Grants and Matching Contributions Will Benefit Hundreds of Bird Species Across Fifteen Countries.
USA – -(AmmoLand.com)- Every summer, backyards across America fill with the color and sound of millions of migratory birds. Many of these birds depend on wintering grounds across the Americas to survive. These long-distance travelers will benefit from $20 million in federal and matching funds from the Neotropical Migratory Bird Conservation Act (NMBCA).
The NMBCA provides critical funding each year for bird conservation and research throughout the Western Hemisphere and is the only source of federal funding solely dedicated to the conservation of our shared migratory bird heritage. This year, more than $3.8 million in federal funds will be matched by more than $16.2 million in partner contributions going to 24 collaborative conservation projects in 15 countries across the Americas.
“The Neotropical Migratory Bird Conservation Act grants will fund projects to conserve migratory bird habitat, engage local communities in bird habitat protection and strengthen international relations while raising awareness of the importance of bird conservation,” said U.S. Secretary of the Interior David Bernhardt.
There are 386 species of neotropical migratory birds that migrate to and from the United States each year, including songbirds, shorebirds and birds of prey. In addition to their role as pollinators, seed dispersers, and pest controllers, they also provide early warnings of environmental contamination.
“Our migratory birds are international treasures,” said Service Principal Deputy Director Margaret Everson. “These projects will improve habitats for neotropical migrants, whether they are wintering in Panama or breeding in Pennsylvania.”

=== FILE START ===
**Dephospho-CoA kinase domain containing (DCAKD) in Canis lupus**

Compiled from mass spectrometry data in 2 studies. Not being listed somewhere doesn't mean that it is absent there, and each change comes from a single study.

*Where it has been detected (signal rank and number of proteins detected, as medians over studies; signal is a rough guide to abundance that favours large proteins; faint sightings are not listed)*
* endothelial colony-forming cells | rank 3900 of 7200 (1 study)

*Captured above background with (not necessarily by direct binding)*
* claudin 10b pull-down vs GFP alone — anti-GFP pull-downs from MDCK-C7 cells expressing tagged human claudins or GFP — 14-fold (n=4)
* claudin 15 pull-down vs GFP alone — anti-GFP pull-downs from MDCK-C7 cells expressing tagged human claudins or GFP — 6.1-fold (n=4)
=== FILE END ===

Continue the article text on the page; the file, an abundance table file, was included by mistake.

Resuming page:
The NMBCA program is specifically designed to send at least 75% of its funding to projects in Latin America and the Caribbean, where habitat loss and other threats to migratory birds that spend part of their lives in the United States are significant and conservation funding is scarce. Because the program works throughout the Western Hemisphere, it is able to support the full life-cycle needs of the birds. For instance, the NMBCA funds work for Canada warbler and wood thrush on their breeding grounds as well as key stopover and wintering sites in Central America and South America.
Since 2002, the NMBCA has provided $70 million in grants to support nearly 600 projects in 36 countries. These projects have positively affected more than 4.5 million acres of bird habitat and spurred partnerships on multiple levels contributing an additional $266 million. This year’s project highlights include:
Cerulean Warbler Habitat Acquisition in Iowa
The Iowa Department of Natural Resources and partners will conserve over 300 acres of key cerulean warbler habitat in the Driftless Area of northeast Iowa through the acquisition of three tracts.
Advancing Conservation and Management of Key Shorebird Sites in Panama
The Upper Bay of Panama is an Important Bird Area of continental significance. This project will help protect Western sandpipers and other species through research and the development of a conservation plan that will guide future efforts, including addressing pollution from plastics.
Protecting East Andean Subtropical Forests in Ecuador
This project addresses crucial threats on 91,428 acres of key winter habitat for cerulean warbler, Canada warbler and olive-sided flycatcher in southeastern Ecuador. Working with local communities, grant work will include reforestation on shade-grown coffee farms, as well as monitoring, research and the promotion of bird-friendly coffee certification.
For more information on the 2019 funded projects and previous years, please visit: https://www.fws.gov/birds/grants/neotropical-migratory-bird-conservation-act.php.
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